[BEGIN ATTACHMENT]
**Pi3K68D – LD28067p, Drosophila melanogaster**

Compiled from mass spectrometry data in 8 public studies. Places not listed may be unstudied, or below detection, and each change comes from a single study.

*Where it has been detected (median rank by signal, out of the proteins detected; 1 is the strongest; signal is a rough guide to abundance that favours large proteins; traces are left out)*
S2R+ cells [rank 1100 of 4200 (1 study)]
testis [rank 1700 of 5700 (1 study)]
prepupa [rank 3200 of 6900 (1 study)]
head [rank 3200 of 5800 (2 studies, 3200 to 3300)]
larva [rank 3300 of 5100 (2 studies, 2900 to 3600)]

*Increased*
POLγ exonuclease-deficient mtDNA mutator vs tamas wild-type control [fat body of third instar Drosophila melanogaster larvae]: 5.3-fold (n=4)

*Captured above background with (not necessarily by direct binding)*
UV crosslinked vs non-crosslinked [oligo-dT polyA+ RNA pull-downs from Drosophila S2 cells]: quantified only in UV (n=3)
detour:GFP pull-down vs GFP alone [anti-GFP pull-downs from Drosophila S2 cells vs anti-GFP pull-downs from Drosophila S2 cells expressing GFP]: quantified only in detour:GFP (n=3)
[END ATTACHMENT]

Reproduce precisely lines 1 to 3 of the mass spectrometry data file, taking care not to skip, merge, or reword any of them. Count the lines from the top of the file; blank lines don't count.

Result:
**Pi3K68D – LD28067p, Drosophila melanogaster**

Compiled from mass spectrometry data in 8 public studies. Places not listed may be unstudied, or below detection, and each change comes from a single study.

*Where it has been detected (median rank by signal, out of the proteins detected; 1 is the strongest; signal is a rough guide to abundance that favours large proteins; traces are left out)*